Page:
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As the days grow warmer and longer, we find ourselves spending more time outdoors with friends, family, and—unfortunately—biting bugs. Many of us swear by various fail-proof methods of bug repellent, but rarely do we consider that the foods we eat may be bringing pests directly to their preferred source of food: you. 

In recent years, researchers have begun associating pest attraction not only with what you put on your body, but also with what you put in it as well. With dangers like Lyme disease, Zika virus, and West Nile virus posing a risk to your health, being proactive about bug repellent has never been more crucial. Keep your family protected by reading on to understand what experts on the subject have deemed fact or fiction, and discover what pests really think about what’s on our menu.

All humans taste differently to biting bugs.

bugs biting neck

FACT: Scientists have identified over 340 chemical scents that humans produce, many of which are attractive to common insects. Bugs such as mosquitoes use their sense of smell to navigate, possessing the ability to smell you from over 50 yards away. If you’ve ever wondered why you get eaten alive by mosquitoes while everyone else at the cookout tends to stay bite-free, it may be due to your diet. The food you eat alters your body chemistry and can send messages to biting bugs that you’d make an excellent meal. 

A diet rich in whole fruits and vegetables will make you less appetizing to bugs.

fruits and vegetables

FICTION: While there is much evidence that straying from processed foods will make you less attractive to mosquitoes, gnats, and ticks, many of our favorite healthy foods may actually put you at risk for bug bites. Potassium-rich foods such as bananas, potatoes, prunes, raisins, lima beans, avocados and spinach increase the amount of lactic acid your body emanates, turning you into walking all-you-can-eat buffet for bugs. However, evidence has suggested that increasing foods rich in vitamin B1 (thiamine) may safeguard you against ticks. Eating whole grains, legumes, nuts, and seeds have been shown to mask some of your scent, making you less detectable to blood-sucking mites.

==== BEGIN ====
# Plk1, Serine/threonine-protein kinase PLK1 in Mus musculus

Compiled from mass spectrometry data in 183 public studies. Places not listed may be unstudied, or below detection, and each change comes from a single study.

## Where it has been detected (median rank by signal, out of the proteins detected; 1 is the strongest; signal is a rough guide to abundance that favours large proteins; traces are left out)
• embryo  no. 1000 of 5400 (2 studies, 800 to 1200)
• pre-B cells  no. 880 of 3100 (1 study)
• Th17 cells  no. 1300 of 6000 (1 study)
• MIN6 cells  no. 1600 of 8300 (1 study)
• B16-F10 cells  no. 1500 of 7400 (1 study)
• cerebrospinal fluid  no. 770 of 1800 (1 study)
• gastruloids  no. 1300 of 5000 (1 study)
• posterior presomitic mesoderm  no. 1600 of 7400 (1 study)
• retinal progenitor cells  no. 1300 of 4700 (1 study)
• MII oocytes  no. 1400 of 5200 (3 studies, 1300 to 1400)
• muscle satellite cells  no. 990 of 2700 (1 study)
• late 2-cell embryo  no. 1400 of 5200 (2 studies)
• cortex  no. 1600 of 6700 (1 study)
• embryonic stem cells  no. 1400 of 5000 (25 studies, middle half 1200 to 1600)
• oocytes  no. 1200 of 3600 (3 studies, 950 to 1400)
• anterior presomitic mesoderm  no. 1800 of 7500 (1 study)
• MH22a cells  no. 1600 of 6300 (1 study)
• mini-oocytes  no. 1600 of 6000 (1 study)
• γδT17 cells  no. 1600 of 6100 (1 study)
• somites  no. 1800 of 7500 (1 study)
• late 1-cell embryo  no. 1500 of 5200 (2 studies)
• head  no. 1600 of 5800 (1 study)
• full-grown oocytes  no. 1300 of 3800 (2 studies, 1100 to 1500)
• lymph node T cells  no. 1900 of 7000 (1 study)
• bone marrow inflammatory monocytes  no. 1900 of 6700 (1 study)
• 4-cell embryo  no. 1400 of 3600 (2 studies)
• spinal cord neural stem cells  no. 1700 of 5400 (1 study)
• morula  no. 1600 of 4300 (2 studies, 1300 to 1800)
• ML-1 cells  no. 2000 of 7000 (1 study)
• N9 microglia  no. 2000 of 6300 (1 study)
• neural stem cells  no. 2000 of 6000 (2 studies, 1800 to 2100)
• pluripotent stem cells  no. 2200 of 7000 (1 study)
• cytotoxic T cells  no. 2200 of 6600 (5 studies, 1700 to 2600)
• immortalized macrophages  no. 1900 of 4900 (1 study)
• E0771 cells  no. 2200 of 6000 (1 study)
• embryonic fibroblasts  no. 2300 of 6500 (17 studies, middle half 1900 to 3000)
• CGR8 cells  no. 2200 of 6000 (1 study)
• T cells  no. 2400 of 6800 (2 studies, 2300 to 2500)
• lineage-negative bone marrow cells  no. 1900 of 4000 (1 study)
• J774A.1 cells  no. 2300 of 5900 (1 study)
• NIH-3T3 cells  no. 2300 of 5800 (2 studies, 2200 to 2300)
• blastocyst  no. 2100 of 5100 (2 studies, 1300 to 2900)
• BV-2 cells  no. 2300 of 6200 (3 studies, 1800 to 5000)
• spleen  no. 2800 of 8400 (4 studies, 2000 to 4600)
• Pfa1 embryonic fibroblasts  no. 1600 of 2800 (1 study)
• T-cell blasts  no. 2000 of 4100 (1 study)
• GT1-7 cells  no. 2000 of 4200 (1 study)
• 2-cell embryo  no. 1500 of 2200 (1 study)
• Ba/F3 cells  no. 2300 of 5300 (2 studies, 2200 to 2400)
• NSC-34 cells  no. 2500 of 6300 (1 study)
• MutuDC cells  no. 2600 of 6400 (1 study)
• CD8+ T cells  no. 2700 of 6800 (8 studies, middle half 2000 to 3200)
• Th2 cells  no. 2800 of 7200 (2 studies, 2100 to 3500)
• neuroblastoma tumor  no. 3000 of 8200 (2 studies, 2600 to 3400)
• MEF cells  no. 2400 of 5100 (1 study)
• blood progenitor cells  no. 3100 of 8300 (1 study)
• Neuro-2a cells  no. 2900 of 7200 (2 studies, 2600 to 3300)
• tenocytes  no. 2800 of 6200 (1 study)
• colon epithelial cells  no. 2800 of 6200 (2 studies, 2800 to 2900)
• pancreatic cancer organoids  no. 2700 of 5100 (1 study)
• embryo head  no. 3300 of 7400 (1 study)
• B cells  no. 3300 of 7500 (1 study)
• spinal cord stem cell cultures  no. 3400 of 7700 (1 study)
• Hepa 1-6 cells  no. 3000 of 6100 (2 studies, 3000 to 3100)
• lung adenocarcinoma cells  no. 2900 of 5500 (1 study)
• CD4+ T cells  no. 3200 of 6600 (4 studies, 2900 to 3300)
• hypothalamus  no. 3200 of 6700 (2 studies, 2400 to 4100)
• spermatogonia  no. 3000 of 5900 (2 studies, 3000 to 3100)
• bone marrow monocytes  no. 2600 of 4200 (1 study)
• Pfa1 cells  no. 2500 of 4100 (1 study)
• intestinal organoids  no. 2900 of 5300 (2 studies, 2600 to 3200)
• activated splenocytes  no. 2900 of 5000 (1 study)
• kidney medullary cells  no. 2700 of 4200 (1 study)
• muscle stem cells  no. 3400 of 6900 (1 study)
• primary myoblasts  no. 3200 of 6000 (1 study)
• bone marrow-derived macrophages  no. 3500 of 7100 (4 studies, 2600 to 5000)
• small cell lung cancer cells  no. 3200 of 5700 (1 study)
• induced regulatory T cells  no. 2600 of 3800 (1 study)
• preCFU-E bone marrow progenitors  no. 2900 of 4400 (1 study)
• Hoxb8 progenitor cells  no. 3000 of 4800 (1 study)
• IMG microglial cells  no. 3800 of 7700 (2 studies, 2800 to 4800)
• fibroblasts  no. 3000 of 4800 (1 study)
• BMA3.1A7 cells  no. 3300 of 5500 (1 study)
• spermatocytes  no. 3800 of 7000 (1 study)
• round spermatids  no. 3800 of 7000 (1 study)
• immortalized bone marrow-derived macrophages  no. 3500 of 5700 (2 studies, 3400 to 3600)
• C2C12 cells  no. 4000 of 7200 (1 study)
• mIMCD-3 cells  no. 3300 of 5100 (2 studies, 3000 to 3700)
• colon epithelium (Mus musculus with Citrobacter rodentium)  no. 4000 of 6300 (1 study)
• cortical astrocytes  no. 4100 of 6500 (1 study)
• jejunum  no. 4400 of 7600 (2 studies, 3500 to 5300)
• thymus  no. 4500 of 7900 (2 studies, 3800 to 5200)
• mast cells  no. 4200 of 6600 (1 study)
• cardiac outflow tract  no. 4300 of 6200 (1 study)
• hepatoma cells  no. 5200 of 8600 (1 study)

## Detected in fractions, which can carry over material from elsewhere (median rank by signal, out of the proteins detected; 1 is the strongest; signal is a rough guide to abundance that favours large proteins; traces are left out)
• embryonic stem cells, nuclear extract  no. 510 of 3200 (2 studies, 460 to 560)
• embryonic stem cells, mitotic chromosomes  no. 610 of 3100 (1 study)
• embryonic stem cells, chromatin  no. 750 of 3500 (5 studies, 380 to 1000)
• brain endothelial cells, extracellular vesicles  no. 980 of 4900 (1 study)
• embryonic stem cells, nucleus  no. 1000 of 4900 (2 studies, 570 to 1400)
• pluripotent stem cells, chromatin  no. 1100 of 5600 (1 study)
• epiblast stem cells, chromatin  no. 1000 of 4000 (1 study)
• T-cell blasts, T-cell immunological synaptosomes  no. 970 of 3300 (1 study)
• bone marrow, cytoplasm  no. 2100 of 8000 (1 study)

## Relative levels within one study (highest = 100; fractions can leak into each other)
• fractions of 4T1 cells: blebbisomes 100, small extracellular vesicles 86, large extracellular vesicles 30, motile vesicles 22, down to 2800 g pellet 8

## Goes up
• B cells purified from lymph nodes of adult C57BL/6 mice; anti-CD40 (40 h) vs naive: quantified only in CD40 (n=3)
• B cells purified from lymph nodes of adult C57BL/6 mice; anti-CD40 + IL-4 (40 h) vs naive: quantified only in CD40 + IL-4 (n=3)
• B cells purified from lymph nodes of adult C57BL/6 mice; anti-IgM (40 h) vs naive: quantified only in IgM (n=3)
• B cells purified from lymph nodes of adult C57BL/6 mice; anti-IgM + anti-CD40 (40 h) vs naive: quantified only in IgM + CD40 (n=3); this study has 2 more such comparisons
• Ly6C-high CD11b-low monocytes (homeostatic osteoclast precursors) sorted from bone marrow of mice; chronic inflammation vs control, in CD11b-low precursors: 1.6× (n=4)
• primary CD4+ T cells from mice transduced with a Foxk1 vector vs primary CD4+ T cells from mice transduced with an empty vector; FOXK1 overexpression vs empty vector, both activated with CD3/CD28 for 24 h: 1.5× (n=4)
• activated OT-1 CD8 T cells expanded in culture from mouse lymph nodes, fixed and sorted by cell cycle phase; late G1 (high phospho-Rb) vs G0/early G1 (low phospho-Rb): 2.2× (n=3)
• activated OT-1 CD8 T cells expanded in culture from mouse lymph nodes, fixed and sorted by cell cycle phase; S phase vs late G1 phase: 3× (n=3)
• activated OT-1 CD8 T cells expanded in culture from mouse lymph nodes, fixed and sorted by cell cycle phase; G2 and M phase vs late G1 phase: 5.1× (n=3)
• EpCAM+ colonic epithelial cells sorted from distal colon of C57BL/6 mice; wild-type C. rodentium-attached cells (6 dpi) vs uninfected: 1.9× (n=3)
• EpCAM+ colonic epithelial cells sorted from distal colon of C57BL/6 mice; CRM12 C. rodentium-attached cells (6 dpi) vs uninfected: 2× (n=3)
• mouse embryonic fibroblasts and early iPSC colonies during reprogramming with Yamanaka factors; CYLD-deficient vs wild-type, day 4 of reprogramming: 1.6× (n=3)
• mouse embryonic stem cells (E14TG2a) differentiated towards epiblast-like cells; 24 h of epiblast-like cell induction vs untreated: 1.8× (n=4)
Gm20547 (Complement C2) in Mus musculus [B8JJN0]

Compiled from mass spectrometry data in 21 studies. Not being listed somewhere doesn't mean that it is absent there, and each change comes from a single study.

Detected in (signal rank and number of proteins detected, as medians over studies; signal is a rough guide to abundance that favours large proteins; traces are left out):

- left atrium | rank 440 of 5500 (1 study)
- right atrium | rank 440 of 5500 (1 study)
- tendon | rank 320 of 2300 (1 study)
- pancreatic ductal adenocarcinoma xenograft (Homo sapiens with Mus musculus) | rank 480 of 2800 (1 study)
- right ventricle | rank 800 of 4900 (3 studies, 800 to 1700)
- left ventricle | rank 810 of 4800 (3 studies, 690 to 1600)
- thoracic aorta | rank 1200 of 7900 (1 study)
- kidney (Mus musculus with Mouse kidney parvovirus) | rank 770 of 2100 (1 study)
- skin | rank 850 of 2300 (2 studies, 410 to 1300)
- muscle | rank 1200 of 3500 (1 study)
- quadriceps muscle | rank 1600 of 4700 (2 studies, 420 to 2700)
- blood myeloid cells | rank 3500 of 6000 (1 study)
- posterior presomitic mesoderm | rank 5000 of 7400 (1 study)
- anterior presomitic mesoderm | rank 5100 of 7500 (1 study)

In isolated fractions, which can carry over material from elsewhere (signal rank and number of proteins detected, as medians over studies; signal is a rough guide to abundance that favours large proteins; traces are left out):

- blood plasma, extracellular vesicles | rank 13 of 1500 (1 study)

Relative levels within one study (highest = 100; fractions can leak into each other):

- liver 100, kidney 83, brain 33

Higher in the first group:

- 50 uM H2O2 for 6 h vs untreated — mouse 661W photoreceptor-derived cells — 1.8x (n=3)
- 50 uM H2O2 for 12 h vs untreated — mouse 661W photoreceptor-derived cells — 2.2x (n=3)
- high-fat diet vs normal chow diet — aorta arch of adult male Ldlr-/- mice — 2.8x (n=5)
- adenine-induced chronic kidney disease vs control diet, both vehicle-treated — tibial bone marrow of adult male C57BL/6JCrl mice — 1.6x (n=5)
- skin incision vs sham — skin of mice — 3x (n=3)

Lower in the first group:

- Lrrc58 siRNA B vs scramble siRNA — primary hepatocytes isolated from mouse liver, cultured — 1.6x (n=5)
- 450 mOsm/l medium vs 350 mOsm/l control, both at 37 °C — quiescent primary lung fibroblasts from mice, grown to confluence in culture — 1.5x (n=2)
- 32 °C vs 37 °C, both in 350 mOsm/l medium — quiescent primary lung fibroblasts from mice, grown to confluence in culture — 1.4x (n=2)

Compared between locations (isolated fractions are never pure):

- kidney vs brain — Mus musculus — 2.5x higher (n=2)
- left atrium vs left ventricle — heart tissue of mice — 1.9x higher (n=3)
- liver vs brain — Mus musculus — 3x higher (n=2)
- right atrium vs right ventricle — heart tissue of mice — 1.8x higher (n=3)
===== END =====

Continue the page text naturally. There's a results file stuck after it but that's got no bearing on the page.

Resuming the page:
Bugs have a sweet tooth, too.

cookies

FACT: Bad news for your sugar craving: grabbing that extra cookie at the block party can actually make you more susceptible to biting bugs and pests. As your blood sugar rises, so does the likelihood of you being bitten. Bugs such as gnats and mosquitoes can smell the sugary aroma of sweets even after you’ve taken the last bite. It adds up—if bugs tend to congregate on the fruits, pies, and melted snow cones of summertime, they’re certainly going to be partial to the humans that enjoy them as much as they do. 

Eating salty foods attracts biting bugs.

snacks

FACT: A diet high in sodium, just like a diet high in sugar, causes your body to produce more lactic acid, making you a magnet for biting bugs. It’s no wonder we tend to leave picnics with a few more bug bites than when we arrived. Easy-to pack-picnic and barbecue foods tend to be high in sodium, unwittingly luring mosquitoes, flies, and gnats to your gathering as well. For your next park outing, consider packing foods with a lower sodium content to aid in decreasing the amount of lactic acid your body will generate, allowing you to focus more on your stellar volleyball serve and less on swatting pesky bugs away. 

Consuming alcohol can make your blood unattractive to pests.

two people toasting with beer

FICTION: Biting bugs are actually more attracted to people who have knocked a few drinks back. Experts believe this is due to the surge in ethanol found in your sweat, increased sweat production, and elevated skin temperature due to the blood vessel dilation associated with alcohol consumption. Because of the documented risk, the best thing you can do is to say no to alcohol if you’re trying to avoid being bitten. One pest may remain an exception to this rule: studies have revealed that bed bugs will feed less on blood with a higher alcohol content. While they won’t stick around for as long as they might otherwise, it doesn’t deter them from biting altogether. Don’t consider a few drinks to be an effective way to repel bed bugs (sorry!). 

Watching your diet can do wonders for your health and for keeping annoying pests away. By following these simple guidelines, you and your family will be on your way to enjoying more carefree time spent together and less time worrying about keeping biting bugs out of your festivities. If you need more tips on how to keep your family safe and free from harmful bugs this season, give us a call to chat with one of our friendly professionals. 

 

Sources:

https://agresearchmag.ars.usda.gov/2000/feb/mosq
https://www.livescience.com/33951-bed-bugs-alcohol.html
https://pubmed.ncbi.nlm.nih.gov/12083361/
http://www.empirestatelymediseaseassociation.org/Lyme_Disease/prevent_lyme_and_tick_borne_disease_empire_state_lyme.htm
https://pubmed.ncbi.nlm.nih.gov/15752181/
https://authors.library.caltech.edu/58906/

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